The Mdzananda Animal Clinic is a permanent, veterinary council registered, NPO (non profit organisation) animal clinic in Khayelitsha township in the area of Cape Town, South Africa. The clinic was founded in 1996 to provide veterinary care to a fast growing community that had no access to veterinary attention for their animals. Today, the organisation helps over 1,000 animals per month through consultations, hospitalisation, surgery (general, orthopaedic and sterilisation), mobile clinics and an animal ambulance for sick and injured animals, primarily dogs and cats. The clinic also has a shelter where animals live until they are found a forever home. Their vision is to see a healthy community that loves animals. They advocate that by looking after an animal people learn responsibility, respect for life, compassion and non-violence, although lack of education and funds might result in neglect, illnesses and injuries. With a strong focus on community empowerment, Mdzananda works on educating the community while providing low-cost veterinary care and welfare services to help people in townships to be the best pet owners they can be. During the pandemic many community members experienced a drop in income or lost their jobs. Mdzananda saw a spike in pets being admitted to their clinic during the hard lockdown periods. This increase has continued, they believe due to people spending more time with their pets, bonding with them and noticing illnesses and injuries sooner. Though they have been able to help many more animals and increase their educational interventions, it has put a strain on their staff and capacity. They have also had more people handing their animals over to them as they can no longer care for them due to Covid deaths or financial impacts. The increase in demand for Mdzanada’s services, the cost of PPE and measures to protect staff, and the need for additional security measures to protect the clinic (following several breakins and robberies) have all contributed to a significant increase in expenses since the pandemic began. At the same time, they have experienced a drop in income, particularly after the initial emergency period, as the economic situation has worsened for so many as the pandemic has dragged on.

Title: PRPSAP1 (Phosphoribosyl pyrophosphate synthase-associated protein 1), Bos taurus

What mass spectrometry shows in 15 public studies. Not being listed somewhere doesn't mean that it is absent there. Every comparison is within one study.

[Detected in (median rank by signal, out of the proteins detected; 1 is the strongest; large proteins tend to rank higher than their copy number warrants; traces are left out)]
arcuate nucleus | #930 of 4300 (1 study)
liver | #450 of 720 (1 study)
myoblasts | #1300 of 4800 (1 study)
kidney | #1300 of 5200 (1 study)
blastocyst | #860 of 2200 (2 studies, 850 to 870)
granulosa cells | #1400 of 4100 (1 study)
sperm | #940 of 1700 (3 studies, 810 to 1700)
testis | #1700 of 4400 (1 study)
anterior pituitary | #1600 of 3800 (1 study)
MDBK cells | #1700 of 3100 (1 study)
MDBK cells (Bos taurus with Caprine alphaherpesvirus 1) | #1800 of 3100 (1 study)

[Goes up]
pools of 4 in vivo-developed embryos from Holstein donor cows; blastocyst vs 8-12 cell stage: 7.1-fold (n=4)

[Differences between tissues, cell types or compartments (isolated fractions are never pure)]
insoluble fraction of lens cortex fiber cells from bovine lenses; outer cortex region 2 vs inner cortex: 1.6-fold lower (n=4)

The Scheinberg Relief Fund has provided funds to assist Mdzanada with the extra expense of hiring additional security to protect the clinic, additional veterinary expenses due to the increase in number of puppies and abandoned animals being rescued and treated, the purchase of PPE for staff, and the costs of private transport for staff to and from the clinic. Funds have also been directed towards the purchase of essential equipment needed for surgical procedures including an onsite system to generate their own oxygen supply, a vaporiser and anaesthetic machine. With this additional equipment Mdzanada hopes catchup on sterilisations not performed in 2020.